Grand jury records are typically sealed, but the good government group founded by Ralph Nader argued that Nixon's testimony should be unsealed "because of the extraordinary historical interest in Watergate and Nixon's legacy, and because the concerns that support secrecy of grand jury records no longer apply to this decades-old material," according to a press release.
In Nixon's 11 hours of testimony -- taken over the course of two days in June 1975 -- the disgraced president answered questions about the 18.5 minute gap in a tape recorded conversation between he and H.R. Halderman. The National Archives and Records Administration are expected to finish processing the transcript for release this fall.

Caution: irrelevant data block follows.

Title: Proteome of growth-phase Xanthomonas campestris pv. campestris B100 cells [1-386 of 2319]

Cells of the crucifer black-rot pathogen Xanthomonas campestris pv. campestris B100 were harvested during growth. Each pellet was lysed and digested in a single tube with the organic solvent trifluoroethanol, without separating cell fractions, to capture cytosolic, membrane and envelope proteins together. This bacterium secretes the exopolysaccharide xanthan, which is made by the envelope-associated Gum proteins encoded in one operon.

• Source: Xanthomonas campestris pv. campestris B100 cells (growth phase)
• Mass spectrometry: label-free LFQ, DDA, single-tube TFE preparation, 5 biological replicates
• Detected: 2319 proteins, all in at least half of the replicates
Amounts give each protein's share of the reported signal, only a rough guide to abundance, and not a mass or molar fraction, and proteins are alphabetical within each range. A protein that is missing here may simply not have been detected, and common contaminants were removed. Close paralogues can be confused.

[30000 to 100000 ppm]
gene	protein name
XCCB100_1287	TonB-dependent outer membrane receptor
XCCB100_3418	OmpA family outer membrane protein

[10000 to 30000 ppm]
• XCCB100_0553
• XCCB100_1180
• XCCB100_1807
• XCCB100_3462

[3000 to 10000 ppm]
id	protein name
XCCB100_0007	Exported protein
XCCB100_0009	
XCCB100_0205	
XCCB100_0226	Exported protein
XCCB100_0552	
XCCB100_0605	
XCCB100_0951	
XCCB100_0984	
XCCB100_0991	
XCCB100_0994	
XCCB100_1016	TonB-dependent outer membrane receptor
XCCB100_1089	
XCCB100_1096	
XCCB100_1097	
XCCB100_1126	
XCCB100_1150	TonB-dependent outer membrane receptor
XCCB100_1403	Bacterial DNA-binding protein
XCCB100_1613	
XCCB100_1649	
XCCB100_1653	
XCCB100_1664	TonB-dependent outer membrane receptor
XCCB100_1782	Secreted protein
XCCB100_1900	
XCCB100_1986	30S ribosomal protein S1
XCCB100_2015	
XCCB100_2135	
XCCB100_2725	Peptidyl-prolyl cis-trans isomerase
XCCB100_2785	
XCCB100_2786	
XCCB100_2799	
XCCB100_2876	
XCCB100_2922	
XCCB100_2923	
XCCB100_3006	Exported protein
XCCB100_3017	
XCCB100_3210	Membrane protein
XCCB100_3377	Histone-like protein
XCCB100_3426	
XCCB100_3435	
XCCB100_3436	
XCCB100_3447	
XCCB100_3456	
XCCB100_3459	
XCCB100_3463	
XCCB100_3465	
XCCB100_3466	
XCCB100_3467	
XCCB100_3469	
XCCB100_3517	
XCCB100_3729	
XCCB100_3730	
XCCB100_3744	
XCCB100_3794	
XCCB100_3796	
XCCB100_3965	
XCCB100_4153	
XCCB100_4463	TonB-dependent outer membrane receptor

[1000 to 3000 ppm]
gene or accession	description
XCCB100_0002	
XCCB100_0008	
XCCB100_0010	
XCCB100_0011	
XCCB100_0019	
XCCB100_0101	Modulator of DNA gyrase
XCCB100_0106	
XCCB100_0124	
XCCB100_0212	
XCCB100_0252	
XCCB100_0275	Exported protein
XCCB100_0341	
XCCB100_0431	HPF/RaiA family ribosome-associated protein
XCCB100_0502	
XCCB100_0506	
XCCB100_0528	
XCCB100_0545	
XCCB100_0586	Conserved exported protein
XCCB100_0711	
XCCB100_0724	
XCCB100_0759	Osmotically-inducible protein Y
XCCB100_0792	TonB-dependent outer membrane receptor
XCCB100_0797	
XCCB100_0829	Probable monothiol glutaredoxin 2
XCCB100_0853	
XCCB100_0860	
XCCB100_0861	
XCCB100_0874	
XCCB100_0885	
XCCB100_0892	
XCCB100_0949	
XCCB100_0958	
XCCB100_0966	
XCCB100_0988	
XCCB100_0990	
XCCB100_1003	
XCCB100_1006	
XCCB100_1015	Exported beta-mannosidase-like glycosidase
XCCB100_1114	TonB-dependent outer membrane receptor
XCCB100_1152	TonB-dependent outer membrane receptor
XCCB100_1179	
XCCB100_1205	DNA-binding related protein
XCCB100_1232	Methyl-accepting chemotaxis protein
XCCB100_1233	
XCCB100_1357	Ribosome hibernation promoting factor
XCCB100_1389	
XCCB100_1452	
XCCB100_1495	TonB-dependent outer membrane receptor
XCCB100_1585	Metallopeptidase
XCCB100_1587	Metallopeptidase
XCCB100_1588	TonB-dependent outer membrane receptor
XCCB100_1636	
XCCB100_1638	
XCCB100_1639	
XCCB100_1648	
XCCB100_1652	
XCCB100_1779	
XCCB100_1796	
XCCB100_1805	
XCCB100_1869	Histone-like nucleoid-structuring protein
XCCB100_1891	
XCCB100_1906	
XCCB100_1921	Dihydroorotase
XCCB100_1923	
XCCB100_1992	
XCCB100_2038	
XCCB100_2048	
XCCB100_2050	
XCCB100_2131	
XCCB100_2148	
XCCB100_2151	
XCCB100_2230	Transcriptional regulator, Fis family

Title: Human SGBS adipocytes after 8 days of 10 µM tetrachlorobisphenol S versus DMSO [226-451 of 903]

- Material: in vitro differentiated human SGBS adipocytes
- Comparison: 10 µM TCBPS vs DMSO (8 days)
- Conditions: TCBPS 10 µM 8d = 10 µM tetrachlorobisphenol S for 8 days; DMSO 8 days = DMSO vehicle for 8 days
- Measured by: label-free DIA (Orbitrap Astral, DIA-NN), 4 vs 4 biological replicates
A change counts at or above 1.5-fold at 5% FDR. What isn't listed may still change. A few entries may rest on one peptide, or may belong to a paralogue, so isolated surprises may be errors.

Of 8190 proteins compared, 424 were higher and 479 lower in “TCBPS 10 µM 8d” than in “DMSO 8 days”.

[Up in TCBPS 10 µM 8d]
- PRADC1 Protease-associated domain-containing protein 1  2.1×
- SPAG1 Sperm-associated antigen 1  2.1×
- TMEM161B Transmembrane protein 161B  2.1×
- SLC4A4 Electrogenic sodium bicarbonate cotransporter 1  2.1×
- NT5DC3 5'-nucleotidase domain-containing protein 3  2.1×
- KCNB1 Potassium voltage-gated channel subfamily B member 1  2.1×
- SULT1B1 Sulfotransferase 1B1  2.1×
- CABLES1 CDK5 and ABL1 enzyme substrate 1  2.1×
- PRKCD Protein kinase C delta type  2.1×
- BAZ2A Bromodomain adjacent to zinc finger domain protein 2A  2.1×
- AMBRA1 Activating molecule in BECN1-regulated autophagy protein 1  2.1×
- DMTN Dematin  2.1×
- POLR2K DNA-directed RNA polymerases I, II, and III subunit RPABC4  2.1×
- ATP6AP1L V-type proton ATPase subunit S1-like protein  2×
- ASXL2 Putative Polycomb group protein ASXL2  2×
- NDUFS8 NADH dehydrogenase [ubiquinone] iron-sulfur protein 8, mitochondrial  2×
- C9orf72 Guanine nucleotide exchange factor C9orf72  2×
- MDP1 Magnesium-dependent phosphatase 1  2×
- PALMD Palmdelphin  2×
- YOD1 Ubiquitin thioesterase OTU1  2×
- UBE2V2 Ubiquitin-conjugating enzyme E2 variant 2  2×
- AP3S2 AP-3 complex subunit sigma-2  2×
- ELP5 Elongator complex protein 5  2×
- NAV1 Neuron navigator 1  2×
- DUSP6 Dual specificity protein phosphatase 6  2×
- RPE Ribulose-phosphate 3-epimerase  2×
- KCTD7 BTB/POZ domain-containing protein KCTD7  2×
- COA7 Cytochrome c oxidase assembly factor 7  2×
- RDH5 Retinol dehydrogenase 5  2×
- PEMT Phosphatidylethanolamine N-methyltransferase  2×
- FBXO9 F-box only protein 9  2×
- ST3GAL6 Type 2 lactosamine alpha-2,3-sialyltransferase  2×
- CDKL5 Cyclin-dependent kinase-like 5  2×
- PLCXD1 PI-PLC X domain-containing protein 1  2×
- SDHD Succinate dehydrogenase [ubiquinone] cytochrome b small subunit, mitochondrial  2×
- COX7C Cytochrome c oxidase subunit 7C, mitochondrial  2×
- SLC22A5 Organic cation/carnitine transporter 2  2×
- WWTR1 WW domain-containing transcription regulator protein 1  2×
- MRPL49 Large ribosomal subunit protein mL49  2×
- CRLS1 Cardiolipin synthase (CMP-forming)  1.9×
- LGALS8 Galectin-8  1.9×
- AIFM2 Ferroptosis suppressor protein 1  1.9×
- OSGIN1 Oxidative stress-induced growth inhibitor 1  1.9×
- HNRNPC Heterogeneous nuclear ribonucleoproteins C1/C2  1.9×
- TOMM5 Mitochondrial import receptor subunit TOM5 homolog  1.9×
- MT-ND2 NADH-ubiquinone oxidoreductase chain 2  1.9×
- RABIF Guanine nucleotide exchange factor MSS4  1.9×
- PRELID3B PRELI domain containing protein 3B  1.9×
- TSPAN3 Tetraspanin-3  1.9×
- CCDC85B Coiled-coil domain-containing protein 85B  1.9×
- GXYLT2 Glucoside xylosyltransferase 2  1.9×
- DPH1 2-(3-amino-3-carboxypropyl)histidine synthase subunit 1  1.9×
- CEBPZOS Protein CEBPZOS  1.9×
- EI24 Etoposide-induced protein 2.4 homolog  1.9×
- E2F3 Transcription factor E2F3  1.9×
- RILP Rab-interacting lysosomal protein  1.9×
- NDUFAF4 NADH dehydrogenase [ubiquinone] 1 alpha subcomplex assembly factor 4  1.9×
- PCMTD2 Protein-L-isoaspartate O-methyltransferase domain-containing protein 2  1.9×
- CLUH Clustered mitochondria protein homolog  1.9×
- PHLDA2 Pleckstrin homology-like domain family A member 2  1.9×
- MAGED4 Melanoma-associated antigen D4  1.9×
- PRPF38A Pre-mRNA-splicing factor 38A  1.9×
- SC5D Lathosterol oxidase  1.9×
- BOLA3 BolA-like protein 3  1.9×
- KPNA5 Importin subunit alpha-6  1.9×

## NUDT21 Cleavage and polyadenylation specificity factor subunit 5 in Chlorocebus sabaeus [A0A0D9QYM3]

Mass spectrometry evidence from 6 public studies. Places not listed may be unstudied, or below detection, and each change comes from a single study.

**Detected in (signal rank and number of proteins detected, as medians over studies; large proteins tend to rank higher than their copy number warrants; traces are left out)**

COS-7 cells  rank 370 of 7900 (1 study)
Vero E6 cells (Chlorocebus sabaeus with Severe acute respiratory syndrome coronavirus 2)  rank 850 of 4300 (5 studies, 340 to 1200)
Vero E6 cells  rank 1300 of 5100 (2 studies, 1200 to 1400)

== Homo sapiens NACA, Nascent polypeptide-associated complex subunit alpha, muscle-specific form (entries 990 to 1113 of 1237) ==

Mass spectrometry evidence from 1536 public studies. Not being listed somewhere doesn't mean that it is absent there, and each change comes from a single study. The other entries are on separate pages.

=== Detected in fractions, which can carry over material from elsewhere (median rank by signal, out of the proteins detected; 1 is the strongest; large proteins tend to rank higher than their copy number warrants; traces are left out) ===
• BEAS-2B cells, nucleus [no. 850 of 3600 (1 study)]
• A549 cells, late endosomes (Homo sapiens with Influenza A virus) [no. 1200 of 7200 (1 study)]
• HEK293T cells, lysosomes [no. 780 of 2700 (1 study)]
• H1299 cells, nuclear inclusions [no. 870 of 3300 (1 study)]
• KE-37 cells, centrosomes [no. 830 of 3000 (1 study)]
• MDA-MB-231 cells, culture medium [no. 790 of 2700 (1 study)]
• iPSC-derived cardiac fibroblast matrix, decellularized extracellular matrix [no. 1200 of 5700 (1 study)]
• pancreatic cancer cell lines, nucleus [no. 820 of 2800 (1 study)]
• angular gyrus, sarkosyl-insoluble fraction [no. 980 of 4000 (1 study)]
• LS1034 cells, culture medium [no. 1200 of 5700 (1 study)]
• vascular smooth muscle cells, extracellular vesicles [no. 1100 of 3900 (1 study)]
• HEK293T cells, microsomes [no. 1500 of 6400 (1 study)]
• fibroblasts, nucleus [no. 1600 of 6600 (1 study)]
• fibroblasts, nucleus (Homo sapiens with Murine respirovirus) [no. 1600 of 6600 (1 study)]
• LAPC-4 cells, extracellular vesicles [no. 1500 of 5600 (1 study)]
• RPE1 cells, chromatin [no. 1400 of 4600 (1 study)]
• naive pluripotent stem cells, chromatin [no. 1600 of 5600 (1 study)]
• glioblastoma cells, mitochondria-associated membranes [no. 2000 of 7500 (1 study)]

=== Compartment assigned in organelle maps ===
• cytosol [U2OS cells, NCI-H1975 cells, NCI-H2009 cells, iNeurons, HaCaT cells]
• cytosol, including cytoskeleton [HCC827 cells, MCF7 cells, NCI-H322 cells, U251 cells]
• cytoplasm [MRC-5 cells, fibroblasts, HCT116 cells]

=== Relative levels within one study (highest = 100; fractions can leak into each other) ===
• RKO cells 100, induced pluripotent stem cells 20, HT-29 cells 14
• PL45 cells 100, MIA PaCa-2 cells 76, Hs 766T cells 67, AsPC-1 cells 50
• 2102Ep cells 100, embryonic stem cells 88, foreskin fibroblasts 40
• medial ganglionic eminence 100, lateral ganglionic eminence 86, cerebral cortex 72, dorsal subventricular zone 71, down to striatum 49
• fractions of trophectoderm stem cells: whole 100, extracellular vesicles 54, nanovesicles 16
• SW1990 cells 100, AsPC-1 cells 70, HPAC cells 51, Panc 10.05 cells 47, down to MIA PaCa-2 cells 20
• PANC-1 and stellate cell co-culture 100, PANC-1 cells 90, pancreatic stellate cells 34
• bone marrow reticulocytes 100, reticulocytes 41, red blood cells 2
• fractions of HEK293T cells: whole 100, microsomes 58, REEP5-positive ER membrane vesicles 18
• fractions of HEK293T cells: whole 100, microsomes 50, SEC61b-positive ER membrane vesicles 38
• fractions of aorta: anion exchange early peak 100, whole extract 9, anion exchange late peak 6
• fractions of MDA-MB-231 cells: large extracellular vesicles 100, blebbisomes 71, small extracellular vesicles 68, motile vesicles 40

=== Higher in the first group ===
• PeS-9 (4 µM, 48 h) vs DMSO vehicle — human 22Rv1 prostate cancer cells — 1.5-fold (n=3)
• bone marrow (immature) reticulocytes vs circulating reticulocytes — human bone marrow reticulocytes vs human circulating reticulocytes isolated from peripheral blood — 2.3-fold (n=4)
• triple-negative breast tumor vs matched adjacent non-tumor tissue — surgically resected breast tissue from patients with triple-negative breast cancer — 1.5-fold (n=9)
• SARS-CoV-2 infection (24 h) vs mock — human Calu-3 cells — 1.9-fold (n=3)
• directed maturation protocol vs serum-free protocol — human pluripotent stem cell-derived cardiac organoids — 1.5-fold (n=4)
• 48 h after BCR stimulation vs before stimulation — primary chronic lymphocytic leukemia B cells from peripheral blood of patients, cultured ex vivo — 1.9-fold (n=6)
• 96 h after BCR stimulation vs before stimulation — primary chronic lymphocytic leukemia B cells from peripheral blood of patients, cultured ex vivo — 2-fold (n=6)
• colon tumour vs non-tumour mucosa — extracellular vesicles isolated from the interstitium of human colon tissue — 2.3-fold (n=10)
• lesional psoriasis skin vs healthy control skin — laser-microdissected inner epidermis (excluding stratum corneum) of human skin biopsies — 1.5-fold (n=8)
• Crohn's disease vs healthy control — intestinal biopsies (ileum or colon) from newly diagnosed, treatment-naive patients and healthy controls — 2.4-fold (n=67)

"The release of this testimony is great news for historians and anyone interested in the history of the Nixon administration," Allison Zieve, director of the Public Citizen Litigation Group, said in a statement. "This key piece of history will be a valuable addition to the historical record."
Public Citizen posted their petition and the court's decision here.